Low life poser.
Cary Haerlin, 56, certainly looked the part in his decorated dress blues uniform each year at the Marine Corps League Ball and various conventions.
But detectives say he got his medals online, and his influential position as a judge advocate in the Marine Corps League by forgery.
“I received information from another Marine Corps League member who was onto his hoax and didn’t think everything was truthful,” said St. Lucie County Sheriff’s Detective Matthew Brewster.
Brewster, himself a Marine, requested Haerlin’s official discharge document.
Brewster said it shows Haerlin was a refrigeration mechanic who was discharged in 2000 as a private first class under conditions “other than honorable.” The reason was listed as drug abuse.
But Brewster said Haerlin forged a copy of the document to indicate that he was a machine gunnery corporal, who served in combat overseas and received a slew of honors and citations.
“I couldn’t believe it – I was kind of hoping something was truthful to it, but nothing was true, even down to his basic rifle and pistol badge, that was false as well,” Brewster said.
He added that Haerlin used the forged document to secure a local position in the Marine Corps League, a national veterans group, in 2008.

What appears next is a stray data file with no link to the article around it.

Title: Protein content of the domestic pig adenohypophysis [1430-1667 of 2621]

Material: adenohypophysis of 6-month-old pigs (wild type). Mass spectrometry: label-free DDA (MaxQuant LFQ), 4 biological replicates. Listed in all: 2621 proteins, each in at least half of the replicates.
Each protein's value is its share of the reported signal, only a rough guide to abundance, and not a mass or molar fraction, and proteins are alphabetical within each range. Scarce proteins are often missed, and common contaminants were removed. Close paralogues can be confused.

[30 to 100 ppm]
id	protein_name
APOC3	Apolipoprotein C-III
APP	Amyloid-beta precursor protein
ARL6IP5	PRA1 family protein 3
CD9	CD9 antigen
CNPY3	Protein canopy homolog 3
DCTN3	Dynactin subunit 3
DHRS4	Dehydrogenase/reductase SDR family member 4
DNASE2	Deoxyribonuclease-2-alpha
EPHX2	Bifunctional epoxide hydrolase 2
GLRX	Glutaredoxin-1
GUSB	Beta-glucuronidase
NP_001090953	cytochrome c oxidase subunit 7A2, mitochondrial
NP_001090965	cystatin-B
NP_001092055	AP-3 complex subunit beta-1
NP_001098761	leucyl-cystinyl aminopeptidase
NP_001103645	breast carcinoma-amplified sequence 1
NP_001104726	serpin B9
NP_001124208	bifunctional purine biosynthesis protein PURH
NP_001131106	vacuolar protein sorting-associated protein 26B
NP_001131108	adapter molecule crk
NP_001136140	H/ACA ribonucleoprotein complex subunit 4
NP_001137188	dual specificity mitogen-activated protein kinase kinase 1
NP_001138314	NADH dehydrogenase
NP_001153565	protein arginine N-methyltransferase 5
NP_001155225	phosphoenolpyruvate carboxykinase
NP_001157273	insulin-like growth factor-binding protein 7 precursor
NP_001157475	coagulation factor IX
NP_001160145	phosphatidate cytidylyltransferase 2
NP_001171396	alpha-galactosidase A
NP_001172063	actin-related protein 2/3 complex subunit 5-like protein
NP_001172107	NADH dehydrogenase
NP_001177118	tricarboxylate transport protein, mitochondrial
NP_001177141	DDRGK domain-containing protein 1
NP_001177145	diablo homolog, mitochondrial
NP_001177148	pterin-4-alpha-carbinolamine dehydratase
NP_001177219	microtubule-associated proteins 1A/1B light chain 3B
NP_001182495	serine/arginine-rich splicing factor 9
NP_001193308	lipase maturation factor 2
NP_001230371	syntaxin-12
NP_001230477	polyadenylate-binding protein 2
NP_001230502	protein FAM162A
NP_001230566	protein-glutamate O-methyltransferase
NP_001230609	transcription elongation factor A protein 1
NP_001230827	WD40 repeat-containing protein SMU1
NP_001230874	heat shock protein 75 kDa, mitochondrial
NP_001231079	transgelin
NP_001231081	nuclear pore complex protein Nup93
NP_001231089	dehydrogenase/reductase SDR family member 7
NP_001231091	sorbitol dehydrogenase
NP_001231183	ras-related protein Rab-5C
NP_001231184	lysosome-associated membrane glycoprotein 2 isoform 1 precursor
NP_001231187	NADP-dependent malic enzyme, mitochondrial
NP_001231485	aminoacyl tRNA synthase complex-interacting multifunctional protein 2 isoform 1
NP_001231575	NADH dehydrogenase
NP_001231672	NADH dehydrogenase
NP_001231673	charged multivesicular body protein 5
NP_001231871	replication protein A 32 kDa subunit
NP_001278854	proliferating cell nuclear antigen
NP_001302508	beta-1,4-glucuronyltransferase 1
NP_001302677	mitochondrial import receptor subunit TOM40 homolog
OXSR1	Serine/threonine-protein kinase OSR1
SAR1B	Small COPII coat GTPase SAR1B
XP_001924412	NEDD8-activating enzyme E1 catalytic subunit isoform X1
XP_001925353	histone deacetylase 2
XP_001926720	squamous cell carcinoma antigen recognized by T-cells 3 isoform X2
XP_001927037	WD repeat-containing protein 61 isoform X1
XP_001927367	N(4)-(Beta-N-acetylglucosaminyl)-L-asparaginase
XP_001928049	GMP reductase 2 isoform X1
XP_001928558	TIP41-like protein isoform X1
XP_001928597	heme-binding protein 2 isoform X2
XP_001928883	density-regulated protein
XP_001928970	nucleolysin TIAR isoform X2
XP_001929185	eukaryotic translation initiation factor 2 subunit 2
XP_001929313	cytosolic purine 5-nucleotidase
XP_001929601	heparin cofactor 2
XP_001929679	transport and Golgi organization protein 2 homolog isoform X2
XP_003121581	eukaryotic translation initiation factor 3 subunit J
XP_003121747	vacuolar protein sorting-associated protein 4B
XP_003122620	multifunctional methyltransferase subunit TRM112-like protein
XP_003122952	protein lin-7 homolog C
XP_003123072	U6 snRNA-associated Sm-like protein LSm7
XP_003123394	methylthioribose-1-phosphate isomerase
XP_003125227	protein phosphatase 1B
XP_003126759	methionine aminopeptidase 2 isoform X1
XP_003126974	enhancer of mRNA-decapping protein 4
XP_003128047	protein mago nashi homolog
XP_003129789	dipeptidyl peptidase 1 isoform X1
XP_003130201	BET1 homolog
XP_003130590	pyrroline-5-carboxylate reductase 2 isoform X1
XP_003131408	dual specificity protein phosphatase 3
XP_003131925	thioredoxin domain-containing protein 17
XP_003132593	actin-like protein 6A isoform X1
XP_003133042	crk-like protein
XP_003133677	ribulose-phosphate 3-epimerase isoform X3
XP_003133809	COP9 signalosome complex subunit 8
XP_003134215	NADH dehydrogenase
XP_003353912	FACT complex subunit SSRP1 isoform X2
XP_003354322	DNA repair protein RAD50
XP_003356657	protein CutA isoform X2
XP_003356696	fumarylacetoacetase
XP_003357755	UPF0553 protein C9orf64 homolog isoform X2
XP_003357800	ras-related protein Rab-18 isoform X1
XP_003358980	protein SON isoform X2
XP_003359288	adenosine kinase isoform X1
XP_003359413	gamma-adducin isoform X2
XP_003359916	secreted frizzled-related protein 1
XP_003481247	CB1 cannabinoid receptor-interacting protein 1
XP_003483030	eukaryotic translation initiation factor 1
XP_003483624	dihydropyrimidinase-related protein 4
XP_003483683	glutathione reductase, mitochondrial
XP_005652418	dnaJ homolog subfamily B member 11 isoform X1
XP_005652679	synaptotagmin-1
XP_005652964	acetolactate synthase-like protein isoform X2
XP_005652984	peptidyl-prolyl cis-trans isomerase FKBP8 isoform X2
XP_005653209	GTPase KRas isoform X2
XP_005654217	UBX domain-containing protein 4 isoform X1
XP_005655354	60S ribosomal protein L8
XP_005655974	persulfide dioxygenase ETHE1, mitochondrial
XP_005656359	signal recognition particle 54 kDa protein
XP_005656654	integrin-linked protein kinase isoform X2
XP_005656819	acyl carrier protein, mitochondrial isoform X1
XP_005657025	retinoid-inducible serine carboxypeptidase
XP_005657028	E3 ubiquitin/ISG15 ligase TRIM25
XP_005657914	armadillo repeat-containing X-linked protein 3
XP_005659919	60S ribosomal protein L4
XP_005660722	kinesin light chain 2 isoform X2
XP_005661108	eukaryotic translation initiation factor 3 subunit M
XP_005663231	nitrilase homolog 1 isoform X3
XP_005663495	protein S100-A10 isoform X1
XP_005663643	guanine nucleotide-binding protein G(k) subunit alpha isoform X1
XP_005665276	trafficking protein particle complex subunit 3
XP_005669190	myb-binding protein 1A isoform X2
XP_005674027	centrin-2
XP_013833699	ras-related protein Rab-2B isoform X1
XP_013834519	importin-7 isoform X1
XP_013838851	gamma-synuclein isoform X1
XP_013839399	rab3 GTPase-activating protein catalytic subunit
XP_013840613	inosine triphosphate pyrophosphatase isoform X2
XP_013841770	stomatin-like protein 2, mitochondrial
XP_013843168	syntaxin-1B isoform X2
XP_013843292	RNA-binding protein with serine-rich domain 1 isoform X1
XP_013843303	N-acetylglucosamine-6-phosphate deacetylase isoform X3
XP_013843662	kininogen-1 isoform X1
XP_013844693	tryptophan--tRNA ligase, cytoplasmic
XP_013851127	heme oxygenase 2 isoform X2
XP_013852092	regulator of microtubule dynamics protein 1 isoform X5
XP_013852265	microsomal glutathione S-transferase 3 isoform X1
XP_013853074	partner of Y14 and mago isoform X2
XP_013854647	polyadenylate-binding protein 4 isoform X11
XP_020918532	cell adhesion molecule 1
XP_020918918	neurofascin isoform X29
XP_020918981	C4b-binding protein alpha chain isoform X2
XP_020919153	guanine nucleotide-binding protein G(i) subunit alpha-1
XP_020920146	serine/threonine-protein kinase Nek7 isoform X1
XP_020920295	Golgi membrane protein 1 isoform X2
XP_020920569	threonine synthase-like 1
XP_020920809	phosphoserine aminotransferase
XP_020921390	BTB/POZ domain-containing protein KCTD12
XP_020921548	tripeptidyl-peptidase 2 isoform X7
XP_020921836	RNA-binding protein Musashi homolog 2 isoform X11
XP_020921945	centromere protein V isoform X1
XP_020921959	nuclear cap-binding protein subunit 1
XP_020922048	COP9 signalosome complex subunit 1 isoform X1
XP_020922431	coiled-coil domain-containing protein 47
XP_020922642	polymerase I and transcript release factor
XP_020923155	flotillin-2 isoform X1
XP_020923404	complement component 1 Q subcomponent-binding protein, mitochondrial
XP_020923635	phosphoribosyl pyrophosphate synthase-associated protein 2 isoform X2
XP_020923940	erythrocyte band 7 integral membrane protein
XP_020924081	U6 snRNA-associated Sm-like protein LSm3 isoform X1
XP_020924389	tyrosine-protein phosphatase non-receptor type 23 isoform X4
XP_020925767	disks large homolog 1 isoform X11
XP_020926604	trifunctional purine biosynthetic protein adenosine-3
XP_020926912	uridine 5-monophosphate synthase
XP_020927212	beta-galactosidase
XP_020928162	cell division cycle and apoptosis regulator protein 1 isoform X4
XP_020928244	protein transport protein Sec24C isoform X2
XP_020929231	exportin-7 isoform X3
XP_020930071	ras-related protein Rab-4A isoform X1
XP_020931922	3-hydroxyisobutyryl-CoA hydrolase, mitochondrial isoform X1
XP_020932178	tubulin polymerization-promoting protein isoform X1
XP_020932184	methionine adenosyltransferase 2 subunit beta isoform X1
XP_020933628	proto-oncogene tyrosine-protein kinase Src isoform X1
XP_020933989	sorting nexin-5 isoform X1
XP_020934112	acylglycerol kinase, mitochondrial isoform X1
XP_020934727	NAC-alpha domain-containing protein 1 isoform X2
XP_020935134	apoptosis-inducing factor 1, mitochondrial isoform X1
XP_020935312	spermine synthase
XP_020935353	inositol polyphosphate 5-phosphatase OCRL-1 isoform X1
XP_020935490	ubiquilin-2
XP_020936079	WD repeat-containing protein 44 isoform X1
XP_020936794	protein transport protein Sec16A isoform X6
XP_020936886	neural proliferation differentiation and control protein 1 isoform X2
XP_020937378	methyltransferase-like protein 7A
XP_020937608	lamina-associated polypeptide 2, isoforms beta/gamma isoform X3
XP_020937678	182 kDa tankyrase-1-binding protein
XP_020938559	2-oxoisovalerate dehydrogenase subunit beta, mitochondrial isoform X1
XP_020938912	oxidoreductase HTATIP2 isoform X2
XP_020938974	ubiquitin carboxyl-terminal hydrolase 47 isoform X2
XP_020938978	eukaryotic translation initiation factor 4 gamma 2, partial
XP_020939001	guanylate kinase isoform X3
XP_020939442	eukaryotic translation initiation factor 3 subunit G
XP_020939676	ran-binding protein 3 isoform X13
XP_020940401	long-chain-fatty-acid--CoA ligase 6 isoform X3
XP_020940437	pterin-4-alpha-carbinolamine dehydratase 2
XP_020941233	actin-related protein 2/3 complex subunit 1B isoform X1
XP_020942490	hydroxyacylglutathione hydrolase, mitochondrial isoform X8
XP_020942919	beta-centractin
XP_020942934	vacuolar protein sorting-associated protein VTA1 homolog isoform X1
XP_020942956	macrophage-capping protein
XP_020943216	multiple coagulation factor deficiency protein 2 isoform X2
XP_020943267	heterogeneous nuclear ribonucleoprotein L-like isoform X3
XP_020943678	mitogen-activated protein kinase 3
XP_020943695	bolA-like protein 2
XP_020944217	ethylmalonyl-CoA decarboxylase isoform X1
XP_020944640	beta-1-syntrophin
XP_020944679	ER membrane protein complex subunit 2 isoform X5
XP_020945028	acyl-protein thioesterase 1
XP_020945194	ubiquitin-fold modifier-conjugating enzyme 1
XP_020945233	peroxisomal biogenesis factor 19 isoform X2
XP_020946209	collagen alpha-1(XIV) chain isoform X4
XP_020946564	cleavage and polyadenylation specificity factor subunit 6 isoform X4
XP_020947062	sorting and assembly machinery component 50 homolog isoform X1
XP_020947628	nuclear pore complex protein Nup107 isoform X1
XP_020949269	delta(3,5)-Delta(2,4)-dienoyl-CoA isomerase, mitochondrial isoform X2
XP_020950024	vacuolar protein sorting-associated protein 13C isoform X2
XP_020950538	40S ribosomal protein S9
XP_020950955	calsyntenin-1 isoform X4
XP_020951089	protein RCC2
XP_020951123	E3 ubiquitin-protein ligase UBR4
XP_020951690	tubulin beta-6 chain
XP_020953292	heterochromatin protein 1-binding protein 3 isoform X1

His position as judge advocate meant he helped decide bylaws and other rules for the group.
He also traveled each year to League events, and was able to get reimbursed for that travel. According to the arrest document, Haerlin took almost $3,000 in reimbursement money – the reason for the charge of grand theft.
“I know he stayed in some nice hotels,” Brewster said.
Haerlin at first denied the forgery when finally interviewed by detectives, Brewster said. It was only when Brewster told him he was also a Marine, and he should have some honor and come clean, that he said Haerlin admitted it.
“He would only give a one word reason why he did it – ‘stupidity,’” Brewster said.